The Continuation of the Holy Gospel according to St. Matthew.
Chapter 23: 1-12
At that time: Jesus spoke to the multitudes and to his disciples, saying: The Scribes and the Pharisees have sitten on the chair of Moses. All things therefore whatsoever they shall say to you, observe and do; but according to their works, do ye not; for they say, and do not. For they bind heavy and insupportable burdens, and lay them on men’s shoulders; but with a finger of their own they will not move them. And all these works they do to be seen of men: for they make their phylacteries broad, and enlarge their fringes. And they love the first places at feasts, and the first chairs in the synagogues, and salutations in the market-place, and to be called by men, Rabbi. But be not you called Rabbi; for one is your master, and all you are brethren. And call none your father upon earth; for one is your Father, who is in heaven. Neither be ye called masters; for one is your Master, Christ. He that is the greatest among you, shall be your servant. And whosoever shall exalt himself shall be humbled; and he that shall humble himself, shall be exalted.
The doctors of the law were sitting on the Chair of Moses; therefore, Jesus bids the people abide by their teachings. But this Chair, which, in spite of the unworthiness of them that sit on it, is the Chair of truth, is not to remain long in Israel. Caiphas, because he is a High Priest for the year, will prophesy; but his crimes have rendered him unworthy, of his office and the Chair, on which he sits, is to be taken away and set in the midst of the Gentiles. Jerusalem, which is preparing to deny her Savior, is to be deprived of her honors and Rome, the very center of the Pagan world, is to possess within her walls that Chair which was the glory of Jerusalem, and from which were proclaimed the prophecies so visibly fulfilled in Jesus. Henceforth, this Chair is never to be moved, though all the fury of the gates of hell will seek to prevail against it; it is to be the unfailing source, at which all nations are to receive the teaching of revealed truths. The torch of faith has been removed from Israel, but it has not been extinguished. Let us live in its light, and merit by our humility that its rays ever shine upon us. What was it that caused Israel’s loss? His pride. The favors he had received from God excited him to self-complacency; he scorned to recognize any one for the Messias, who was not great in this world’s glory; he was indignant at hearing Jesus say, that the Gentiles were to participate of the grace of redemption; he sought to imbrue his hands in the blood of the God-Man, and this because he reproached him for the hardness of his heart. These proud Jews, even when they saw that the day of God’s judgment was close upon them, kept up their stubborn haughtiness. They despised the rest of the world as unclean and sinners. The Son of God became the Son of Man. He is our Master, and yet he ministered to us, as though he were our Servant. Does not this show us how precious a virtue is Humility? If our fellow-creatures call us Master or Father, let us not forget that no one is Master or Father but by God’s appointment. No one deserves to be called Master, but he by whose lips Jesus gives us the lessons of divine wisdom; he alone is truly a Father, who acknowledges that his paternal authority comes from God alone; for, as the Apostle says: I bow my knee to the Father of our Lord Jesus Christ, of whom all paternity in heaven and earth is named.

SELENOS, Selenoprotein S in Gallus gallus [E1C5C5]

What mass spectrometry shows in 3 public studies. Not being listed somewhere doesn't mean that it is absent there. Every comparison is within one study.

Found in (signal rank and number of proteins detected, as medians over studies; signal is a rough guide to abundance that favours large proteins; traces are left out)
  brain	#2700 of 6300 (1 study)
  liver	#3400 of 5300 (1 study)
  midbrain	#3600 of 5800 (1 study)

Very Ven. Dom Gueranger, O.S.B – The Liturgical Year – Volume V: Lent